Lynne Beecroft was born on May 9, 1957, in Comox, B.C. to logger Wayne Beecroft and his wife, Beth. Because of her father's occupation, Lynne's childhood playgrounds were the forests near logging camps around Cumberland, Sarita River just north of Bamfield, Port Alberni and Duncan on Vancouver Island and Juskatla near Masset Inlet on Haida Gwaii.
Lynne's love of sports started at an early age and she remembers playing road hockey with the boys in Port Alberni and because she was a girl, guess who had to be the goalie. When Lynne's family moved to Duncan, she began playing what was then known as grass hockey. But there, too, she was the goalie. By Grade 7, Lynne became interested in many sports, including softball, ice hockey, basketball, track and field, soccer and, of course, field hockey.
Her favourite sport in high school was basketball but in Grade 12, her field hockey coach, Peter Wilson, refused to sign her school annual unless she promised to try out for the provincial field hockey team. That year (1975), she was selected to two B.C. teams, both of which captured gold.
Lynne had been hoping to play basketball at the University of Victoria. She was quick, a good passer and defender, but lacked an outside shot and height (at five feet, three inches). So, after a successful summer of playing field hockey, she decided to try for a spot on the varsity field hockey team.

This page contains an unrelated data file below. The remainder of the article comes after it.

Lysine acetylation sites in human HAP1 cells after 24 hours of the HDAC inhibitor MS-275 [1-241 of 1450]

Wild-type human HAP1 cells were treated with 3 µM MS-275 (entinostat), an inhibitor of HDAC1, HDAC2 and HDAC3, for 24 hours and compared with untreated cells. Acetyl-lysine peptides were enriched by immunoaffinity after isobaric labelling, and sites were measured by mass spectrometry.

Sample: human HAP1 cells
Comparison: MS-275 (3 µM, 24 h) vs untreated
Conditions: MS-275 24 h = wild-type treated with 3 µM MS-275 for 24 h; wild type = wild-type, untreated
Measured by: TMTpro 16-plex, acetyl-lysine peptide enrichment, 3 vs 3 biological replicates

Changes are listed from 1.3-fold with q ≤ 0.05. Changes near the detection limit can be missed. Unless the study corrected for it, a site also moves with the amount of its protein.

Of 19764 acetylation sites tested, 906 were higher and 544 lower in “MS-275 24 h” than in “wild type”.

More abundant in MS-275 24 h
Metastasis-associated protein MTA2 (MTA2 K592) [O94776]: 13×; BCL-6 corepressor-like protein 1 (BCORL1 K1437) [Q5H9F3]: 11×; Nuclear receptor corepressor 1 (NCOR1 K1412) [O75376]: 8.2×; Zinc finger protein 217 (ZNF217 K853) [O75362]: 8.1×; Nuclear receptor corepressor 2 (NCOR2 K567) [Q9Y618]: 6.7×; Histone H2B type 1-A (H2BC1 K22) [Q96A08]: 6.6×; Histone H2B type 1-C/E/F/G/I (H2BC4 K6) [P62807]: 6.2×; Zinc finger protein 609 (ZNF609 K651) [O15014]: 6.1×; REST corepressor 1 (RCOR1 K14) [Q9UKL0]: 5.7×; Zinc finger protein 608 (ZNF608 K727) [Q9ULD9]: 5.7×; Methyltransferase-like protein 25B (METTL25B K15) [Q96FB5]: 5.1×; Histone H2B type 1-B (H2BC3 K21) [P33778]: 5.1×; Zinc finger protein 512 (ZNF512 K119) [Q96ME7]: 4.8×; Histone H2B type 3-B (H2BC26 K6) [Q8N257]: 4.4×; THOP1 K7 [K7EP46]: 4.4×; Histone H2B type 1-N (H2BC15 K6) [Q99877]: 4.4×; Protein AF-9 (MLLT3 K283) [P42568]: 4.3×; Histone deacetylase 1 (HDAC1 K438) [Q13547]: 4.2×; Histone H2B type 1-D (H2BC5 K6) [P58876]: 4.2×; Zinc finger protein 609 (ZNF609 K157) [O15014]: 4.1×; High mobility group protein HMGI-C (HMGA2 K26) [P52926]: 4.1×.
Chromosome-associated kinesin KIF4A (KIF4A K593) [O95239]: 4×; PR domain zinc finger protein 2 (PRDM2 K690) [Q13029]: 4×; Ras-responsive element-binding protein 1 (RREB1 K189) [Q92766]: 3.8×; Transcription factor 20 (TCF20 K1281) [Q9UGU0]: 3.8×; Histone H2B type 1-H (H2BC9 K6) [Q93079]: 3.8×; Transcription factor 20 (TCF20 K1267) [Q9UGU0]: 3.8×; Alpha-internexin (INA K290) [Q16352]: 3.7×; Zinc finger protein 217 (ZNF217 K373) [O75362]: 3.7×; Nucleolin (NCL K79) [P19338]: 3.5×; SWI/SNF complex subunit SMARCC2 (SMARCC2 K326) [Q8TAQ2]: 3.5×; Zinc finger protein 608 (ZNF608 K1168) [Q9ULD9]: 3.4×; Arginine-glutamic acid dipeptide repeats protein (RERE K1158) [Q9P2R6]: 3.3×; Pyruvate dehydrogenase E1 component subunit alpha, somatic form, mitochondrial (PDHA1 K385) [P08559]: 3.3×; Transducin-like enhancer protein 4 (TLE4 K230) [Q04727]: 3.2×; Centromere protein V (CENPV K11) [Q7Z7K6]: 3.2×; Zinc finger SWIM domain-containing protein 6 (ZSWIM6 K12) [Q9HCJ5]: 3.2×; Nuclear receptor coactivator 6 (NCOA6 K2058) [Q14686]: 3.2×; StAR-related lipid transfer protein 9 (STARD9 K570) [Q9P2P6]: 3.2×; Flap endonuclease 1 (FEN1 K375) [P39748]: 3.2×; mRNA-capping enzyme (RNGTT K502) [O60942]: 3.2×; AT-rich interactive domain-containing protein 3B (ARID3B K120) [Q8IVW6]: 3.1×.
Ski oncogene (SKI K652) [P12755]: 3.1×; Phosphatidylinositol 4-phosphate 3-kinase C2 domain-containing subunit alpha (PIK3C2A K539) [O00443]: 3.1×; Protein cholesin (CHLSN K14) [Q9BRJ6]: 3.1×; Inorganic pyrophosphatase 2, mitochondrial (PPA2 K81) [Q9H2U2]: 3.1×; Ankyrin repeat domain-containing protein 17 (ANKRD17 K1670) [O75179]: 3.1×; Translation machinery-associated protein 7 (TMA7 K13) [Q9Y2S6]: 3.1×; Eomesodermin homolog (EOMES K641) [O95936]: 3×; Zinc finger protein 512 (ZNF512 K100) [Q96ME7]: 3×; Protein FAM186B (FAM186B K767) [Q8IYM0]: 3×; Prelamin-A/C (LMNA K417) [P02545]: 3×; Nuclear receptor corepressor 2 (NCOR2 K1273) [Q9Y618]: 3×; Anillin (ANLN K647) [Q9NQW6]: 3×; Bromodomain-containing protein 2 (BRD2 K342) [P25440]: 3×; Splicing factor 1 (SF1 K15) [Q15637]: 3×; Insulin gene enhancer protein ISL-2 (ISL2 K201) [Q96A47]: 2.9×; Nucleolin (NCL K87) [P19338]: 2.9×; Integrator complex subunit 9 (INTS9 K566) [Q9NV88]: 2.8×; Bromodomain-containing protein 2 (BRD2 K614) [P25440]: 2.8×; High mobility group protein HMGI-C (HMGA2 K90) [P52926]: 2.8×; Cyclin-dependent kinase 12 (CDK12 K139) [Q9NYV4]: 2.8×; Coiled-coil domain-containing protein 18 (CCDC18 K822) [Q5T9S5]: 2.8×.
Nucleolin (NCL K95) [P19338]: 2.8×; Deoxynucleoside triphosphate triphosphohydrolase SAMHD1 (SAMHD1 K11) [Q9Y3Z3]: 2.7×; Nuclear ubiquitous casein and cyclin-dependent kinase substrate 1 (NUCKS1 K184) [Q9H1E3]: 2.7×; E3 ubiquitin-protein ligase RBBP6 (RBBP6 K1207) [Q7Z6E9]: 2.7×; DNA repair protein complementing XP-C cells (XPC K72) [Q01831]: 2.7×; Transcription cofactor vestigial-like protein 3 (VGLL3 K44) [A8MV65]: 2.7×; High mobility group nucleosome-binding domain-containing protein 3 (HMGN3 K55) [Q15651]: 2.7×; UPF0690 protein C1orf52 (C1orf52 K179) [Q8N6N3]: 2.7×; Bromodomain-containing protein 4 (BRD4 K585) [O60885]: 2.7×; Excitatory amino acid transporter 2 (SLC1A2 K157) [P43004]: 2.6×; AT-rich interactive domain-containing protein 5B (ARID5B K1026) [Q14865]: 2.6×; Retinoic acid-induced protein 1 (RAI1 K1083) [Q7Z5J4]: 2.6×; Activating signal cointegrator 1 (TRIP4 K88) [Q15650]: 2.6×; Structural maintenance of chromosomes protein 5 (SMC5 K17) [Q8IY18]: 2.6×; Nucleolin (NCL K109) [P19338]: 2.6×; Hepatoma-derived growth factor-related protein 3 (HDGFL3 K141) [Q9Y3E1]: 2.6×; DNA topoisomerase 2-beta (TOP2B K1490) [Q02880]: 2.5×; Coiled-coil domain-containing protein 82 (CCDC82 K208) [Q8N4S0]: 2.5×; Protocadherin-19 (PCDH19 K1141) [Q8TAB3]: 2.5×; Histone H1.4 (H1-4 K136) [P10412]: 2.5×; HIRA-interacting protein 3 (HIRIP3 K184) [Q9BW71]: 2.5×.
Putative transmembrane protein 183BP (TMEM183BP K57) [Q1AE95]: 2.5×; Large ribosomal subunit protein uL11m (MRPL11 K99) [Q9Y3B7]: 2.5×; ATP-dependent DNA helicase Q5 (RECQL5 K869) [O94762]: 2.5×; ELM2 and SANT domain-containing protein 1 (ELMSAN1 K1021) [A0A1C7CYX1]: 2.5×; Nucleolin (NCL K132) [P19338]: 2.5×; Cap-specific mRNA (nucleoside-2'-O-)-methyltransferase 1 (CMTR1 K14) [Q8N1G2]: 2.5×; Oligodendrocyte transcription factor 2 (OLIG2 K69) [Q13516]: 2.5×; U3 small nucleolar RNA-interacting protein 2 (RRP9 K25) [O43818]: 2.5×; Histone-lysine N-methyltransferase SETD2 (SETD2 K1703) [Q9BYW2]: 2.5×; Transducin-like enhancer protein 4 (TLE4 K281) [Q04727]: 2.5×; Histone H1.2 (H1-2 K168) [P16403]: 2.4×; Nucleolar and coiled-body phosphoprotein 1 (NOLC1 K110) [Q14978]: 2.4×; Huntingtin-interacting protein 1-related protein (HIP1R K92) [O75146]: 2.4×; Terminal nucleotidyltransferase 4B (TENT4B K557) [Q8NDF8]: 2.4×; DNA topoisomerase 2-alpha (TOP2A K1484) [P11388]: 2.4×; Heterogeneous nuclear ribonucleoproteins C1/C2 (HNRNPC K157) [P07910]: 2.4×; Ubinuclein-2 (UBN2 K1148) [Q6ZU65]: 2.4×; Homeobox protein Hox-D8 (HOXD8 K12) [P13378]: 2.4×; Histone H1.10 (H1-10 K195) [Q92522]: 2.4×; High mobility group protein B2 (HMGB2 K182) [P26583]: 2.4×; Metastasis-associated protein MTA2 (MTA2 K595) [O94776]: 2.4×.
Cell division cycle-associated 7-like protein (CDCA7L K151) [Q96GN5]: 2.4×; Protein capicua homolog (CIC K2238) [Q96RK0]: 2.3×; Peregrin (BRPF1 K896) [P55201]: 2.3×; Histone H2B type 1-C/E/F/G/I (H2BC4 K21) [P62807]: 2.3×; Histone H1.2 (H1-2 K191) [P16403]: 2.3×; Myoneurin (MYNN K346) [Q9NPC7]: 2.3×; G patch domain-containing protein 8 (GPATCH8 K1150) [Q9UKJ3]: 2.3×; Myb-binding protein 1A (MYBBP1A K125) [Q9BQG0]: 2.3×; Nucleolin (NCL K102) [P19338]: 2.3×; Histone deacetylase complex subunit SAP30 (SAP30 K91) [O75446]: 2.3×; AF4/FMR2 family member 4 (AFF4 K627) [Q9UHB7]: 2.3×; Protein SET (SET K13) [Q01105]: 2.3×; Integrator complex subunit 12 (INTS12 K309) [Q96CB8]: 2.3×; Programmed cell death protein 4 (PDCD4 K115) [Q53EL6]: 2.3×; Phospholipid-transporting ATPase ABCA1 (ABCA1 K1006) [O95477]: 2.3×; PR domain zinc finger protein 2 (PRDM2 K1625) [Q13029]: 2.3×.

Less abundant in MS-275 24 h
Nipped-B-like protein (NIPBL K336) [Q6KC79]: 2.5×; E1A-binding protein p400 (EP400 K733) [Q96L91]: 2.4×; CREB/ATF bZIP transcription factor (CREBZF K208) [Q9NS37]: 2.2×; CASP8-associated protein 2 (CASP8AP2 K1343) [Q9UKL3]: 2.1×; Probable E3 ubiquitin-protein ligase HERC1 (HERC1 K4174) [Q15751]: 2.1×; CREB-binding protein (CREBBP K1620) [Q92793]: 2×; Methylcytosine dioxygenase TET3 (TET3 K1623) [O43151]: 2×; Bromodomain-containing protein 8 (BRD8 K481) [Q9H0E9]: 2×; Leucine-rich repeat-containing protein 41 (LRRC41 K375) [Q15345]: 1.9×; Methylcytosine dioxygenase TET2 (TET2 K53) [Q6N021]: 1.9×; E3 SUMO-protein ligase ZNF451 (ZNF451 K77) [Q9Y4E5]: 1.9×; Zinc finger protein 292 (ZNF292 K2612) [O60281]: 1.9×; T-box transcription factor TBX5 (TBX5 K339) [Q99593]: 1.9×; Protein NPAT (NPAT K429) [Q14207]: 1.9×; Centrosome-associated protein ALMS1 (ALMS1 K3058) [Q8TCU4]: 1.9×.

And so began a brilliant playing and coaching career in the sport of field hockey.
She made the UVic women's field hockey team as a mid-fielder in 1975 and remained on the team until 1979. Her speed and tenacity earned her the nickname "Buzz." In her first season at UVic, the team won the silver medal at the inaugural intercollegiate championship held in Vancouver. In her five years at UVic, the field hockey team captured two Canada West titles and were runners-up three times.
From 1977 to 1985, Lynne Beecroft was a member of Canada's national team, highlighted by participation in the 1984 Summer Olympics in Los Angeles. In all, Lynne participated in 58 international "cap" matches, including four World Cup events, the best being a silver-medal performance in the 1983 World Cup in Kuala Lumpur.
In 2012, she was inducted into UVic's Sports Hall of Fame -- and deservedly so.
Lynne earned a silver and two bronze medals with the then-named UVic Vikettes, but her record as the UVic field hockey head coach is even more impressive: eleven gold medals, eight silver and seven bronze since her appointment in 1984. She has mentored 61 All-Canadians, six Canadian Intercollegiate Sports (CIS) players of the year, four CIS championship most valuable players, seven Canada West players of the year, six Canada West rookies of the year, a Canada West goalkeeper of the year and 107 Canada West all-stars in three decades of coaching at UVic.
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